The online language gap in the U.S. is an urgent issue for Asian Americans


Chen said that although content review policies from Facebook, Twitter, and other companies have successfully filtered out some of the most obvious false information in English, when the system uses other languages, the system often misses the content. Instead, the work must be done by volunteers like her team, who look for false information and receive training to resolve false information and minimize its spread. She said: “The mechanisms used to capture certain words and content will not necessarily capture such errors and misinformation when using another language.”

Google’s translation services and technologies, such as Supersonic with Real-time translation headset Use artificial intelligence to switch between languages. But Xiong found that these tools were not enough to implement the Miao language, which is an extremely complex language in which context is very important. She said: “I think we have become very complacent and rely on advanced systems like Google.” “They claimed to be’language accessible’, and then I read it and it said something completely different. ”

(A Google spokesperson acknowledged that smaller languages ​​“brought more daunting tasks for translation,” but he said that the company has “invested in research that is particularly conducive to low-resource language translation” through machine learning and community feedback. )

Keep going down

The challenges faced by online languages ​​are not limited to the United States, but literally also involve basic codes. Yudhanjaya Wijeratne is a researcher and data scientist at the Sri Lankan think tank LIRNEasia. In 2018, he began to follow his social media activities to encourage a network of robots targeting Muslim violence: In February and March of that year, a series of riots among Sinhalese Buddhists drove the city of Ampara and Kandy. Muslims and mosques are targeted.His team record on file The “search logic” of these bots classified thousands of Sinhalese social media posts and brought the information they found to Twitter and Facebook. He said: “They will say all kinds of good and kind words-basically fixed statements.” (Twitter said in a statement that it uses manual review and automated systems “to apply our fairness to everyone in the service.” Rules, regardless of background, ideology or political background.”)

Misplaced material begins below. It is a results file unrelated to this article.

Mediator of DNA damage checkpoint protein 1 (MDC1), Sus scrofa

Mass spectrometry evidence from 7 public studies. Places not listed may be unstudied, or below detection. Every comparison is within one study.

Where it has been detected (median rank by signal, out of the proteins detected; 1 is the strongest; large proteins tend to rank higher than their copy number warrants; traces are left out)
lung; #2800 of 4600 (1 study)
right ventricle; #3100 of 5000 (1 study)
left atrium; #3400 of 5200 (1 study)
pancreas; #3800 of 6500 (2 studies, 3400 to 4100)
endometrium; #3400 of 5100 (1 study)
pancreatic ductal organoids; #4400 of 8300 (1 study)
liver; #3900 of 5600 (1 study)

When contacted by MIT Technology Review, a Facebook spokesperson stated that the company commissioned an independent human rights assessment of the platform’s role in violence in Sri Lanka. Released in May 2020Changes were made after the attack, including the hiring of dozens of content managers who speak Sinhala and Tamil. They said: “We have deployed active hate speech detection technology in Sinhala to help us identify potentially illegal content faster and more effectively.”

“The three lines of code I wrote in English in Python actually allowed me to spend two years researching 28 million Sinhala words”

Linasia Yudhanjaya Wijeratne

As the rover’s behavior continued, Wijeratne was suspicious of the clichés. He decided to look at the code bases and software tools that the two companies were using, and found that a mechanism for monitoring hate speech in most non-English languages ​​has not yet been established.

Wijeratne said: “In fact, many studies on many languages ​​like ours have not yet been completed.” “The work I can accomplish with three lines of code written in English and Python has cost me two years of research on 28 million. Sinhala words to build the core corpus, build the core tools, and then improve things to a level that I can achieve. This level of text analysis may be performed.”

After a suicide bomber hit a church in Colombo, the capital of Sri Lanka, in April 2019, Wijeratne built a tool to analyze hate speech and misinformation in Sinhala and Tamil.The system is called Watchdog, Is a free mobile application that aggregates news and attaches warnings to false stories. The warning comes from volunteers who have undergone fact-checking training.

Wijeratne emphasized that this work goes far beyond translation.

He said: “Many algorithms that we often quote in our research, especially in natural language processing, are taken for granted, and they show excellent results for English,” he said. “There are still many identical algorithms, even languages ​​that are only a few degrees apart, whether they are West German or Romance languages, they may return completely different results.”

Natural language processing is the foundation of an automatic content review system.Vielatne Published a paper The difference between the accuracy of different languages ​​was checked in 2019. He believes that the more computing resources (such as data sets and web pages) exist in a language, the better the algorithm can play. Languages ​​from poorer countries or communities are at a disadvantage.

“If you want to build the Empire State Building in English, then you have a blueprint. You have the materials,” he said. “You have everything on hand, and all you have to do is put them together. For every other language, you don’t have a blueprint.

“You don’t know the source of the concrete. You don’t have steel or workers. So you will sit there, digging only one brick at a time, hoping that your grandson or granddaughter might complete the project.”

Deep-rooted problems

The movement that provides these blueprints is called linguistic justice, which is nothing new.American Bar Association Descriptive language justice As a “framework” for preserving people’s rights, that is, “they communicate, understand and understand in the language they like and find the most expressive and powerful.”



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